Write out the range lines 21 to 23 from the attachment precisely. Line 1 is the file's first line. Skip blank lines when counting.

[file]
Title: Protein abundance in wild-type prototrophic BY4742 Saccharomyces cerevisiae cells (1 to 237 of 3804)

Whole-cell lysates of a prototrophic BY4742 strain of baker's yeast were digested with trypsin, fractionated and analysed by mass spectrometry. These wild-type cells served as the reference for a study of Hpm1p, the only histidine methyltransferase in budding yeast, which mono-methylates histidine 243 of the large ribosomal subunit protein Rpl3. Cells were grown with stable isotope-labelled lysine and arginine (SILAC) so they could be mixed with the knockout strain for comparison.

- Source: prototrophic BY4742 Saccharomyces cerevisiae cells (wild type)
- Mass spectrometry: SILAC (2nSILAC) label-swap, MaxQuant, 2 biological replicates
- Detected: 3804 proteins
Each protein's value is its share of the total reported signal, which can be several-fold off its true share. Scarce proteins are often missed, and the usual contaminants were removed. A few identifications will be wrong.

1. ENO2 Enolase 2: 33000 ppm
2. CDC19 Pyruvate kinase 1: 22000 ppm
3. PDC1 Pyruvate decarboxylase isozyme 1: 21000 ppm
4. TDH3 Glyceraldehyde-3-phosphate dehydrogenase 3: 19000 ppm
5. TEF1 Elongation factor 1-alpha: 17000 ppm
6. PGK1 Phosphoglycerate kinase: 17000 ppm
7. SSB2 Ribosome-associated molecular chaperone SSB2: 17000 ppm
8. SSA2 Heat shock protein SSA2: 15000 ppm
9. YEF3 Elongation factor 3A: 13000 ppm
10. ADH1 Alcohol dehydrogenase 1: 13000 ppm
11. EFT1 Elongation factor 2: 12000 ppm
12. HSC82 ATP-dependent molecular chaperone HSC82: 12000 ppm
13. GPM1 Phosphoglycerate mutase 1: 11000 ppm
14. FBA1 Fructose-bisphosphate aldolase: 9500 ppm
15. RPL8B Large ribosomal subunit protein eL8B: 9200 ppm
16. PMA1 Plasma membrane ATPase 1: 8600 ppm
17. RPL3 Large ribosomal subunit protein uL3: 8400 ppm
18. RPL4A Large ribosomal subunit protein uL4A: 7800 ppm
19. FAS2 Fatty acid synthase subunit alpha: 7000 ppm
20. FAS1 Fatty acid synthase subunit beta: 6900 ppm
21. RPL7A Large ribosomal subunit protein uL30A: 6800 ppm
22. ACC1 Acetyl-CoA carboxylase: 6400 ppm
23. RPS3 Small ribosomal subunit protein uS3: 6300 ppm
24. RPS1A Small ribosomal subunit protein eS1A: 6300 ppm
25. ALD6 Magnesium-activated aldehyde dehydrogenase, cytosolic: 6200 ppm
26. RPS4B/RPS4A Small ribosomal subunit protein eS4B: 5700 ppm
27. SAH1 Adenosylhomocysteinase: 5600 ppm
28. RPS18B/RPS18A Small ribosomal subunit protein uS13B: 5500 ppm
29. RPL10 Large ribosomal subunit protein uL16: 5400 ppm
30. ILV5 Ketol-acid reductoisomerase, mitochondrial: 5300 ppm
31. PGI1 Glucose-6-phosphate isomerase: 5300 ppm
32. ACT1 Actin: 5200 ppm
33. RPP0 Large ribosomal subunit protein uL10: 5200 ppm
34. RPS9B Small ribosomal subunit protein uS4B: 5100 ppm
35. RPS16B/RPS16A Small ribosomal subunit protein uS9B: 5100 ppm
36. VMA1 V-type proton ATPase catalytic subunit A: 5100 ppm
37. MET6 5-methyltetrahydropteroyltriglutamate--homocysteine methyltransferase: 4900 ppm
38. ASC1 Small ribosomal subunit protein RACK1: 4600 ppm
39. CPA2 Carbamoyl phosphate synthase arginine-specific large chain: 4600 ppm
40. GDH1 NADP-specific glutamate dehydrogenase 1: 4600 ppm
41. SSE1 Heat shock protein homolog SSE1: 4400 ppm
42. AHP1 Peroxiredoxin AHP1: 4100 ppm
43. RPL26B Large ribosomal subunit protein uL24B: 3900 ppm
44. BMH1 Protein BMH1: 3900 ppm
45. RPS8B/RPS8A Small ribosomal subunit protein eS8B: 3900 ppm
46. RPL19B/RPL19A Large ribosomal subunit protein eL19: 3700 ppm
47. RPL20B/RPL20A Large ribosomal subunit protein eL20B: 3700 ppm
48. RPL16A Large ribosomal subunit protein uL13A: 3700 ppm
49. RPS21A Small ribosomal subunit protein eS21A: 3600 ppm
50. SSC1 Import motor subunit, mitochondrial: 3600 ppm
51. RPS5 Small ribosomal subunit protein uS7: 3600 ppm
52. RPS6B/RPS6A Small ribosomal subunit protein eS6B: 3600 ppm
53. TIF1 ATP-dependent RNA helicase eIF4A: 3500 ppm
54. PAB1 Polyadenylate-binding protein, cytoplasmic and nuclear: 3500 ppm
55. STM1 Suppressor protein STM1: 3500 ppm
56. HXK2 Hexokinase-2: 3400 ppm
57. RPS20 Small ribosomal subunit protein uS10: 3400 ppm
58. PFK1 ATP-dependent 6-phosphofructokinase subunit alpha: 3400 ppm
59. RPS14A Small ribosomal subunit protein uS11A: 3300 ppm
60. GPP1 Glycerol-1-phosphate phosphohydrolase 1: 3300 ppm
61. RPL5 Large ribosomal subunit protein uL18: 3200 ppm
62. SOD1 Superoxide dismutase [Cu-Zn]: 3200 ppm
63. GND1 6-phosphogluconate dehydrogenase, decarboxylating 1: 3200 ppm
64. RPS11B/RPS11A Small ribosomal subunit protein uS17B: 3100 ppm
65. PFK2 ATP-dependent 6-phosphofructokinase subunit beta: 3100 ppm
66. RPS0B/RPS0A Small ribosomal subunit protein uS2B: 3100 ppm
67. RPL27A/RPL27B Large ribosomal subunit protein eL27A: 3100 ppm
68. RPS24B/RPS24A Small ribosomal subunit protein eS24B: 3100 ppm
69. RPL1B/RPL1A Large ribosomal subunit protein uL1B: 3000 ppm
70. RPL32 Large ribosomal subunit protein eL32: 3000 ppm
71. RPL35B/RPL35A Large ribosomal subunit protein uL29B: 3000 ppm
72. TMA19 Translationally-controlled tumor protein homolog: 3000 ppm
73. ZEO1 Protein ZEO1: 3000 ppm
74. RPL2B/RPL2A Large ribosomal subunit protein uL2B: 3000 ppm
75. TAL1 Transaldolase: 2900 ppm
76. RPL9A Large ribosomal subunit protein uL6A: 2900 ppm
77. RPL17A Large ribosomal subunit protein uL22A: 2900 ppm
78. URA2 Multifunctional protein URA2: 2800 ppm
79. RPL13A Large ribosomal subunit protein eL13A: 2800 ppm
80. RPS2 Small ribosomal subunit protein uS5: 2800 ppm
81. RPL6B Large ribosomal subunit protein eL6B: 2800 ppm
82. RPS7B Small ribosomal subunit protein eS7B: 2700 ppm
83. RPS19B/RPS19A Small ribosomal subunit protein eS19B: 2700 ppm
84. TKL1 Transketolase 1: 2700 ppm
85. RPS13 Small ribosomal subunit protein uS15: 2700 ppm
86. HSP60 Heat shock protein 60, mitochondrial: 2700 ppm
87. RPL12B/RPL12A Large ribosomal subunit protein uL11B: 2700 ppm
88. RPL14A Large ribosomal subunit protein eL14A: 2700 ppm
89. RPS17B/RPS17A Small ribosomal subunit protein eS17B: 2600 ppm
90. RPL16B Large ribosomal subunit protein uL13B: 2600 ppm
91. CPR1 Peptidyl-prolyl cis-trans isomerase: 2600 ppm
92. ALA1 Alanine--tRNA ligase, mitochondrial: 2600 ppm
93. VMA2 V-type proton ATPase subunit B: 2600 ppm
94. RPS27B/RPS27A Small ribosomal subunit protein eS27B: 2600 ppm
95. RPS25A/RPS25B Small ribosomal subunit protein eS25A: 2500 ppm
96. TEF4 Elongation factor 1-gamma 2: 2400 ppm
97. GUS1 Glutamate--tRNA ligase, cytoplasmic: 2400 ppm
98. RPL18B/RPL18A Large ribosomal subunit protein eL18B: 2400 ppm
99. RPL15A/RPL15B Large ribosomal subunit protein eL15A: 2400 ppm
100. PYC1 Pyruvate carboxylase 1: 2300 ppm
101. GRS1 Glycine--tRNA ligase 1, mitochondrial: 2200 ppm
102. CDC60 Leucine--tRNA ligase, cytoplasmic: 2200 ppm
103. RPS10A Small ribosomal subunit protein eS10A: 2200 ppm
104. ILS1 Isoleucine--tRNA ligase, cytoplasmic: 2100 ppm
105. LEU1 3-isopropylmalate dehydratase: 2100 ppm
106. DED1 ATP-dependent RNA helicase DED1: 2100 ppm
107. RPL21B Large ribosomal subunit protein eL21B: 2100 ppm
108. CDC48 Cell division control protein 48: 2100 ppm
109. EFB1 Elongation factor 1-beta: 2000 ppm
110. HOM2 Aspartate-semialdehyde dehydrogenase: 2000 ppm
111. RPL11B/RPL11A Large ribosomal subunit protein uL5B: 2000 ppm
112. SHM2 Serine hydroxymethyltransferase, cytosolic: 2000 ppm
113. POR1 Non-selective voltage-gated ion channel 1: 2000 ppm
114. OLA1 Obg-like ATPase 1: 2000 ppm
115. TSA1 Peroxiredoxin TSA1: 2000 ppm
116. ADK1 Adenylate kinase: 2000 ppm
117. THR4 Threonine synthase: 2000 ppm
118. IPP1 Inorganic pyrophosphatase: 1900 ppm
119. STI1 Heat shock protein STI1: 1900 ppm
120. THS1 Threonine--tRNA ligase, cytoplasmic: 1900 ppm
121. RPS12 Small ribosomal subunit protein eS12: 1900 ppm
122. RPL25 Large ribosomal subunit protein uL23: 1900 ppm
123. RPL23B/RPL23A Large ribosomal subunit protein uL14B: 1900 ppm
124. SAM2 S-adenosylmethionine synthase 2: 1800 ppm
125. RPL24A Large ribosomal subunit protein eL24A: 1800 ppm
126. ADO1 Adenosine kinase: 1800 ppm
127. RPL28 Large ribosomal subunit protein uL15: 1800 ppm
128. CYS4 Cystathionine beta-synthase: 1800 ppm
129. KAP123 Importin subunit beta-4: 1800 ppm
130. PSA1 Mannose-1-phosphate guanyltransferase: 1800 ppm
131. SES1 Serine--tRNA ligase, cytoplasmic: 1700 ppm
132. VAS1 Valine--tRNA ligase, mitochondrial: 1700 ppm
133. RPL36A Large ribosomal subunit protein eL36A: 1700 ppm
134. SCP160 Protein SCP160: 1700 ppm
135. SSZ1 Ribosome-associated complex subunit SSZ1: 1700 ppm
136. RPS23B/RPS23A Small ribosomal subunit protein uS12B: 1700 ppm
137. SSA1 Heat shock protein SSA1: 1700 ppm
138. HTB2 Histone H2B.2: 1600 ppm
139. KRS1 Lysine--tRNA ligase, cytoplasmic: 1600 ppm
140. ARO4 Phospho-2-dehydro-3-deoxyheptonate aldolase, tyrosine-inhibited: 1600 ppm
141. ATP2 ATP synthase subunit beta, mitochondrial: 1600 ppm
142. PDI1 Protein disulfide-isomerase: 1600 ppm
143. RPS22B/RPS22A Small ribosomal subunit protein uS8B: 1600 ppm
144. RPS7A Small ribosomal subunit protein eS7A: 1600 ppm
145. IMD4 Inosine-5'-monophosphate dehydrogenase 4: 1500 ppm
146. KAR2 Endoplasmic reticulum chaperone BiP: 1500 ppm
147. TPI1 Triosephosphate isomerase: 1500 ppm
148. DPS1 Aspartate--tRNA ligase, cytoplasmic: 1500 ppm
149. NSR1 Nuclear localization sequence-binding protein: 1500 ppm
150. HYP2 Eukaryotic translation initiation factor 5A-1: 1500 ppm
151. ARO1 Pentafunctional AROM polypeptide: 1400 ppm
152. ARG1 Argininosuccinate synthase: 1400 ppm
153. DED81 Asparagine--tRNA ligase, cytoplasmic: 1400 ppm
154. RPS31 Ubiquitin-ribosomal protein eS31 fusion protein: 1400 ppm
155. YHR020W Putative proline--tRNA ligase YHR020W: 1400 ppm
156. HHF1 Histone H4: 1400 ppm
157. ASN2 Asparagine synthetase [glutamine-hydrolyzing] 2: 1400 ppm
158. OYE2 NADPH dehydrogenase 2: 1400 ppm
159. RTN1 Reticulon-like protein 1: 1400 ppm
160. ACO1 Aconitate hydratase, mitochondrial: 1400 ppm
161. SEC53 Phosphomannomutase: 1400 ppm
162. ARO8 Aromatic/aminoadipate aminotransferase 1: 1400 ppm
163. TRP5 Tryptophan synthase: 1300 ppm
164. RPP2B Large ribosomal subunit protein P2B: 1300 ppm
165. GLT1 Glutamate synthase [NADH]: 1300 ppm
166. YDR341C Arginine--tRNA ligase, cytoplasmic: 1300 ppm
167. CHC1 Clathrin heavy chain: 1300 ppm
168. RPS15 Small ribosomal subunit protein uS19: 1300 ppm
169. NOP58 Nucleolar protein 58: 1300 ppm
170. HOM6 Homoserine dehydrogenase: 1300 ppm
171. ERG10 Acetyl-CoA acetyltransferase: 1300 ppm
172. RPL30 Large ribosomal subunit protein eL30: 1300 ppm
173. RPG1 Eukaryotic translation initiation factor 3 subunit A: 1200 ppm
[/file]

15. RPL8B Large ribosomal subunit protein eL8B: 9200 ppm
16. PMA1 Plasma membrane ATPase 1: 8600 ppm
17. RPL3 Large ribosomal subunit protein uL3: 8400 ppm